Wednesday, March 25, 2009

Pet Shop Boys - Yes (Pt III)

(The third part of a discussion on the new album Yes, among other PSB-related esoterica).

Hey guys -

Until Thomas chimes in, I'll hold back any more thoughts I have about Yes
(needless to say, a LOT of back and forth going on in my brain about it these last couple days, and Alfred makes some good points), but I feel like jumping in here just to clarify my thoughts about the PSB's catalog prior to now, and I invite you both to do the same if so compelled.

The early years are easy to discuss: for regular LPs, I love -- almost unconditionally -- everything up to and including Very. My only slight hedge is with some of the more ornate sections of Behaviour which do drag the thing down just a bit, though the highs on that album are high enough so as to make that feel like mere nitpicking on my part. Alfred mentioned my un-enthusiasm for Bilingual and Nightlife, and it's a fair enough point considering some things I've said about those albums on ILM and elsewhere (second piece I ever wrote for Chuck Eddy in the Voice was a review of Nightlife, which I semi-panned, not very coherently and probably somewhat foolishly), but in general my thoughts on this phase of their career tends to grow more and not less appreciative with the passing of time. I've *always* enjoyed sections of Bilingual, and even at the time I thought it was pounced on unfairly by critics. The Spanish-drum-corps disco stuff works extremely well in spots ("Se a Vida E" is maybe the loosest-sounding single they've ever made, and I don't distrust its exterior sunniness in the slightest), and the CD overall is their boldest -- by which I mean the biggest, brassiest, most in-your-face -- production to date ("expert craftsmanship" goes a long way with me, always has, always will). A few tracks are forgettable but also forgivable in light of the overall approach.

On the other hand, I offer right here right now a big mea culpa for Nightlife, which has grown on me considerably over the years. I re-listened to it again yesterday in fact, and damn if I didn't enjoy almost the entire thing, and yeah, it coheres conceptually -- I mean, I buy that line of reasoning -- for reasons Alfred suggests. (Nice try, though, trying to lure me in with a Greil Marcus quote!). The only real negative for me is "Vampire," which for some reason still makes me recoil -- what an atrocious excuse for a chorus.

I depart somewhat with Alfred on Release: it's by no means a great album, but in terms of songcraft (though definitely not production) I rate its strongest moments -- "Home and Dry," "London," the Eminem tribute, maybe "Samurai in Autumn" -- a little higher than Bilingual's, though yes, the Oasis-Unplugged move was admittedly ill-considered. We definitely depart on Fundamental, which I say with the caveat that it is the album of theirs I have listened to the least, something I hope to correct at some point... if I can ever find my damn copy of the thing. I like "Minimal" a lot, as already noted, and "Psychological" is pretty good as well; not a single other song grabbed me at the time, though the idea behind "I'm With Stupid" was moderately amusing. (Very much dug the post-Astaire top hat look too, btw.)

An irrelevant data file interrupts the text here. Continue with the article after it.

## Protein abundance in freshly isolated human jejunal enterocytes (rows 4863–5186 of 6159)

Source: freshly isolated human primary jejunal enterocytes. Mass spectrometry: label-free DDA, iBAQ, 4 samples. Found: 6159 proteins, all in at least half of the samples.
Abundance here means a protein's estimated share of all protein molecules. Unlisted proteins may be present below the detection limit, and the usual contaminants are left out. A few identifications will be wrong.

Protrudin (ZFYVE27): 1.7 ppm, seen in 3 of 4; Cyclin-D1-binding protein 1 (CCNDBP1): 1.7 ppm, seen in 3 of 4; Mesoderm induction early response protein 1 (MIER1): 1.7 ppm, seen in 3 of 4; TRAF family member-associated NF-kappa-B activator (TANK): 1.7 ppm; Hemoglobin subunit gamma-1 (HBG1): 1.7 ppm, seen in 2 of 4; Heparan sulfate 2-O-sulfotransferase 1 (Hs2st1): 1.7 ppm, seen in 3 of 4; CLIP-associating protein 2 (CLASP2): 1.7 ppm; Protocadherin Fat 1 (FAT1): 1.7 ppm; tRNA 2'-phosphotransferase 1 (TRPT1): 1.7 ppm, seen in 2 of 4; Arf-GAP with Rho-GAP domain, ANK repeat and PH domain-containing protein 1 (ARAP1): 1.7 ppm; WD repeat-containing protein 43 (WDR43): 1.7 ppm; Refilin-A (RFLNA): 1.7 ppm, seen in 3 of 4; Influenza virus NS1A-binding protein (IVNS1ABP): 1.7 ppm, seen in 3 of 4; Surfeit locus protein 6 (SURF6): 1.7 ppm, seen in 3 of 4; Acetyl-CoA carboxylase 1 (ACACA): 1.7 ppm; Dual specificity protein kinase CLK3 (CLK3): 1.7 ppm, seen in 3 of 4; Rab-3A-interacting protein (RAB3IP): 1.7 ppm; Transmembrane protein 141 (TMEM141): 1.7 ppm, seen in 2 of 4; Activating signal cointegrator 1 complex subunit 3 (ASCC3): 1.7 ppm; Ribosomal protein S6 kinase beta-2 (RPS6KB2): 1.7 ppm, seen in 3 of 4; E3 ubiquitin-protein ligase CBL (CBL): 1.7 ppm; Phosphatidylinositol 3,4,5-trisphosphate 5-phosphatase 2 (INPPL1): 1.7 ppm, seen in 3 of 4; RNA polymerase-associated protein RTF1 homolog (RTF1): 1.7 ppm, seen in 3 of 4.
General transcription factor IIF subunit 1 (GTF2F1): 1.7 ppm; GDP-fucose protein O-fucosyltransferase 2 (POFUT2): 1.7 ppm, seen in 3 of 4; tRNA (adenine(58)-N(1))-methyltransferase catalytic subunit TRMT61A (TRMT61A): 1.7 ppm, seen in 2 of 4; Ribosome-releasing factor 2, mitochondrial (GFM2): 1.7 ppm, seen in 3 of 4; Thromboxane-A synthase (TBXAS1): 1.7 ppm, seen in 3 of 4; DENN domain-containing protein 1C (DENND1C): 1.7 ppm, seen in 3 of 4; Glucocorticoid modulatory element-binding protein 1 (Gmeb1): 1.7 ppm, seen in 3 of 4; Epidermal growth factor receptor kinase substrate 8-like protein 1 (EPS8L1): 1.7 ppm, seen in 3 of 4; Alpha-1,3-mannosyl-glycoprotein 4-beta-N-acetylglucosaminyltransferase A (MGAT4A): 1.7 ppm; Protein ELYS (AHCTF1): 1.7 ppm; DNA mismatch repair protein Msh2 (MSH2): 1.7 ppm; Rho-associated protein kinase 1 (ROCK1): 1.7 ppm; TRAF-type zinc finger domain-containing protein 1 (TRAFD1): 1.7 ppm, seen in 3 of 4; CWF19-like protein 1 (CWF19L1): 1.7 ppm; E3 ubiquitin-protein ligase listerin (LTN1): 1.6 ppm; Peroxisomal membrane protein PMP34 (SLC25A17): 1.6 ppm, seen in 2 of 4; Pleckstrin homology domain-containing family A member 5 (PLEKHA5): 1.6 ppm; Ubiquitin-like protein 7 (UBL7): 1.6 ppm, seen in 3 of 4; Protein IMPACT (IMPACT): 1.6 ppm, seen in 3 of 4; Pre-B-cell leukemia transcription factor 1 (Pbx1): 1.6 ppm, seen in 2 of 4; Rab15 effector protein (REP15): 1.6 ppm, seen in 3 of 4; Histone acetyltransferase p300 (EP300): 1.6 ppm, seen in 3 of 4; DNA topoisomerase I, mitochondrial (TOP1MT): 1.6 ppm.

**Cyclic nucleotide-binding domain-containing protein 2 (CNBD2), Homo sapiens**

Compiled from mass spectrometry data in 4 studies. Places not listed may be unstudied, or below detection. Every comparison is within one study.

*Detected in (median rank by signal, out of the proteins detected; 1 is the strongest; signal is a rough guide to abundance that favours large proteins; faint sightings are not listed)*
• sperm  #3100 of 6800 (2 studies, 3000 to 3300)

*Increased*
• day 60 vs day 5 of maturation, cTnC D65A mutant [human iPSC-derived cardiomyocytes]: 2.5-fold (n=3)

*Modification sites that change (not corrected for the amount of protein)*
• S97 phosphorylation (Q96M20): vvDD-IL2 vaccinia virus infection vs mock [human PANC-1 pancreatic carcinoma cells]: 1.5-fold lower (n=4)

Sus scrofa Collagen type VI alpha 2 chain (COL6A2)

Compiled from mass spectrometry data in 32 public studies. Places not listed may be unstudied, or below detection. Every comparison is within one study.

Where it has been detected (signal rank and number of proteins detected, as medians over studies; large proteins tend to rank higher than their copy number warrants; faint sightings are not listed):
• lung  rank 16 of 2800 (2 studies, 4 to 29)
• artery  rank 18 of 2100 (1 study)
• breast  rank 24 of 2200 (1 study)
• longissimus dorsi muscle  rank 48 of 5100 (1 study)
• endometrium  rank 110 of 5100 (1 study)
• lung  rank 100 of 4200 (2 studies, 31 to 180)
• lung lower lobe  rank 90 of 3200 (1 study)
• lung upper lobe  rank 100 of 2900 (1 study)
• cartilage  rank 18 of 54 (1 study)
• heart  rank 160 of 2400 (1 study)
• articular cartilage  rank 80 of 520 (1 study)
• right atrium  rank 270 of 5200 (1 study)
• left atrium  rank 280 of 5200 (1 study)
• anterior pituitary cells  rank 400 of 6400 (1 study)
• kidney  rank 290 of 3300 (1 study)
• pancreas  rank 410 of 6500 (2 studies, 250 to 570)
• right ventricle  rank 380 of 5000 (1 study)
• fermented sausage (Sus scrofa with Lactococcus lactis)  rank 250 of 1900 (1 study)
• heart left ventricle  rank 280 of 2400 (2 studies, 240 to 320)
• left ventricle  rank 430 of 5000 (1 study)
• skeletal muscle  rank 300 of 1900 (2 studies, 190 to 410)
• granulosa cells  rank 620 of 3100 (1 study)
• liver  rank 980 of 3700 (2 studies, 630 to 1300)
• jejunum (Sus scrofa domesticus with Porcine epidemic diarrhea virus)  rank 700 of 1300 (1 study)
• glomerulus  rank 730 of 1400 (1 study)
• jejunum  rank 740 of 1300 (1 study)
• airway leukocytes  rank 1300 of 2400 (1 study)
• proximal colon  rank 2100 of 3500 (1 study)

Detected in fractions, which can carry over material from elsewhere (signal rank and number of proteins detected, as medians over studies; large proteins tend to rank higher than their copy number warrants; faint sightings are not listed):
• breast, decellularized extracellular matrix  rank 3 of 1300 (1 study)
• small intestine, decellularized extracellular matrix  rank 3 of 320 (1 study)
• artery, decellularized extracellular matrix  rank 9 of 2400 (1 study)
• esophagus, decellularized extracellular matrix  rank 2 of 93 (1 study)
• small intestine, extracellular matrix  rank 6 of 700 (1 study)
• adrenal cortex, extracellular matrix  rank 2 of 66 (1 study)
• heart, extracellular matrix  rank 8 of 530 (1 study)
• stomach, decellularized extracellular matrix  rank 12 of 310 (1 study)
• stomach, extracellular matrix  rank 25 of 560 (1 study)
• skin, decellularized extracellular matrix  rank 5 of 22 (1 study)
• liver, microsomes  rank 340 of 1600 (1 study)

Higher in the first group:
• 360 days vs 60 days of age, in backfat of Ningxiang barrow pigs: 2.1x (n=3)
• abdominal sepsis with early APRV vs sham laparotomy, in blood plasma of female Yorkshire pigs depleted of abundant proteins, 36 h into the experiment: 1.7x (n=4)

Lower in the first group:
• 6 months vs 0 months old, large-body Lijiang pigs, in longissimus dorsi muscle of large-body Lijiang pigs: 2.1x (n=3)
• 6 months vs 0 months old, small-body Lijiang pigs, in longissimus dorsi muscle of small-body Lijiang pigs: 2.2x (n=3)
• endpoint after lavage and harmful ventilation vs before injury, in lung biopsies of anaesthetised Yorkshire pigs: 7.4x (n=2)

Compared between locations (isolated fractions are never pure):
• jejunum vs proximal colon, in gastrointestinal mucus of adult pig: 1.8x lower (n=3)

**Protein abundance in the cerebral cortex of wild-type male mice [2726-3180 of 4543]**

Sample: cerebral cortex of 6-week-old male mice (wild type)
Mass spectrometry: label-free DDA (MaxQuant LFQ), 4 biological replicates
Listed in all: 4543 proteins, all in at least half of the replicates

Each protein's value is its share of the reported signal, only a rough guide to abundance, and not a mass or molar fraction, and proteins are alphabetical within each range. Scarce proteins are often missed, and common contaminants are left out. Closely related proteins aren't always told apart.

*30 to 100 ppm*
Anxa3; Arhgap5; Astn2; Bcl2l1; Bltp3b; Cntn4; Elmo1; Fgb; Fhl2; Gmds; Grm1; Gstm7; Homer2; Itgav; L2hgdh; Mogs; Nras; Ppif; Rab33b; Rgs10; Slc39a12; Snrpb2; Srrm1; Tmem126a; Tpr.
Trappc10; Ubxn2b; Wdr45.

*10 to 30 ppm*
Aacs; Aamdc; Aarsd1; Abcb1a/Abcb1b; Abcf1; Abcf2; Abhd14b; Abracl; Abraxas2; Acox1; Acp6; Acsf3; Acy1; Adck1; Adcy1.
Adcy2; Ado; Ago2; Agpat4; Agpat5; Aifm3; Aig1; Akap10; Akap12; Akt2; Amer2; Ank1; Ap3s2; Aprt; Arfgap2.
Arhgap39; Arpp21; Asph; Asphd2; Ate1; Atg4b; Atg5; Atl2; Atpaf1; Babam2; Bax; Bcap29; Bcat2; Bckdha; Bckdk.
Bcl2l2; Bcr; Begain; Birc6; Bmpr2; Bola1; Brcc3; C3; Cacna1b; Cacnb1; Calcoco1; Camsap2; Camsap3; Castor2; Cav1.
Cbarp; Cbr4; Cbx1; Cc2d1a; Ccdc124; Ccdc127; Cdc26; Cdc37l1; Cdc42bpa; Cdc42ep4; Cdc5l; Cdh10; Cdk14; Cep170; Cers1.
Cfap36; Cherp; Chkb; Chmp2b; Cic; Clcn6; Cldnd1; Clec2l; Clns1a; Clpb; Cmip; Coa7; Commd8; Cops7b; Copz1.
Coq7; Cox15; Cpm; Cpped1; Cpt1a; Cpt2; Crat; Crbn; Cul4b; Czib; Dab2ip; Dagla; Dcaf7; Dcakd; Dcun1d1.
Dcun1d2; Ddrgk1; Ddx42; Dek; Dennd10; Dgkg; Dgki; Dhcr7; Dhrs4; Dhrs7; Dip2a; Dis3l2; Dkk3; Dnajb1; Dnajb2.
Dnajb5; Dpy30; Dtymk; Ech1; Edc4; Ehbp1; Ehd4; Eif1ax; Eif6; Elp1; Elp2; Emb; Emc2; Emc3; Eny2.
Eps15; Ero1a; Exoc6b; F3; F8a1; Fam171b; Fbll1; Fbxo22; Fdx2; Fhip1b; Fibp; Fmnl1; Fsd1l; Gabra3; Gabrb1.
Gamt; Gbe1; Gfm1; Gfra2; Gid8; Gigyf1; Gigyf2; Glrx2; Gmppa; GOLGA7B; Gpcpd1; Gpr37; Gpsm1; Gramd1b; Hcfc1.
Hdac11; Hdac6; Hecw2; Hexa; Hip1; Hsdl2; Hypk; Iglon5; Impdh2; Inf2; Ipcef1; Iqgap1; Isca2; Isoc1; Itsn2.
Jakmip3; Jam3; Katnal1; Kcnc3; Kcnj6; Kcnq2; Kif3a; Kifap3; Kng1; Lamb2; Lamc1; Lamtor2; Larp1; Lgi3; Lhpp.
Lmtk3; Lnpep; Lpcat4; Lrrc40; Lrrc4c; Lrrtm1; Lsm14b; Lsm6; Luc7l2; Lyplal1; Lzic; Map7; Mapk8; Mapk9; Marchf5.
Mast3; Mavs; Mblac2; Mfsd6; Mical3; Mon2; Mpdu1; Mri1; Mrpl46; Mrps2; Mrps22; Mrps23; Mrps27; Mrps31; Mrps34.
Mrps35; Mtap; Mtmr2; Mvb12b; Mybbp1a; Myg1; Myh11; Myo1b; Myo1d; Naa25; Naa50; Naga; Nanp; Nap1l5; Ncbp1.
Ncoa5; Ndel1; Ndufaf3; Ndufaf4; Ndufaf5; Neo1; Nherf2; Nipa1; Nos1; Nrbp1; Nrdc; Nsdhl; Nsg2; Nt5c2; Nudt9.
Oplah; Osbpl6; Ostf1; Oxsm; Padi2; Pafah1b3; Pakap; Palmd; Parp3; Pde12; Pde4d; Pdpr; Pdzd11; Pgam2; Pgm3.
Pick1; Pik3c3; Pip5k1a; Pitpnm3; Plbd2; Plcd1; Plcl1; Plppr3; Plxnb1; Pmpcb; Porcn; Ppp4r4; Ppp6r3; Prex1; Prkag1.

In regards to non-regular PSB LPs: I liked the first Disco a lot, but I don't find most of those 11-minute workouts very useful anymore and I never listen to it. (A couple years ago, I actually removed "Paninaro" from my iPod, as it just seemed to drag on forever.) I couldn't stand the second *Disco* and may even have traded that CD in. It had shorter mixes, which was a bonus, but every damn one reminded me of David Morales: fraudulent deep-bass/minimalist/whatever jive. (Even at the height of my dance mix/12" singles obsession I never understood the deal with that guy at all... mystifying.) Needless to say, I haven't purchased any future parts of the *Disco* series. Weirdly enough, I totally love Relentless, the bonus ambient-space-house disc that came with early copies of Very, and it's cued in my iPod to listen to on the way to work tomorrow (um, I don't always plan this stuff out). I don't own Discography because I don't feel I really need it, though I'd happily recommend it to any PSB newbie. I own *Alternative* on vinyl, but need to get the CD or download it as I'm not inclined to use my turntable much anymore. I'd say I know half of it fairly well and like most of what I know but probably not to the point of obsession. (I also own all the bonus-cuts discs of the first several albums, and I have never made it through all the second discs. What I love about those, mostly, are the liner notes.)

I LOVE at least half of Liza's Results, and Dusty's "Nothing Has Been Proved" is probably my favourite song by her; i listen to it more than any of her great '60s tunes. (I'm on a first name basis with these dames, as you may have noticed.) Probably some other PSB productions and one-offs I've listened to (and a run-thru of their singles catalog would be a different story entirely), but that seems to cover the main stuff.

Sorry to go on so long with this detour... with any luck, it may add some perspective when I delve a little deeper into the new one.

scott

3 comments:

Edward O said...

I'm really enjoying reading this, guys. I don't like the album very much but it will do its job of being strip-mined for 2 or 3 decent singles. "Did You See Me Coming?" and "More Than A Dream" are my favourites, but my god, "Beautiful People" and "Building A Wall" are terrible. "Pandemonium" is OK but not hi-nrg enough - sounds incredibly cheap! The Oakey song on the bonus disc is very great, though.

M said...

Yes to the liner notes of the 2CD versions. Chris Heath is so great! (Excellent Q&A with Heath at Popmatters, btw, by Scott's colleague Steven Ward.)

smw said...

Yeah, that Heath interview's really good. I should link to it from somewhere. Hmmm, but where....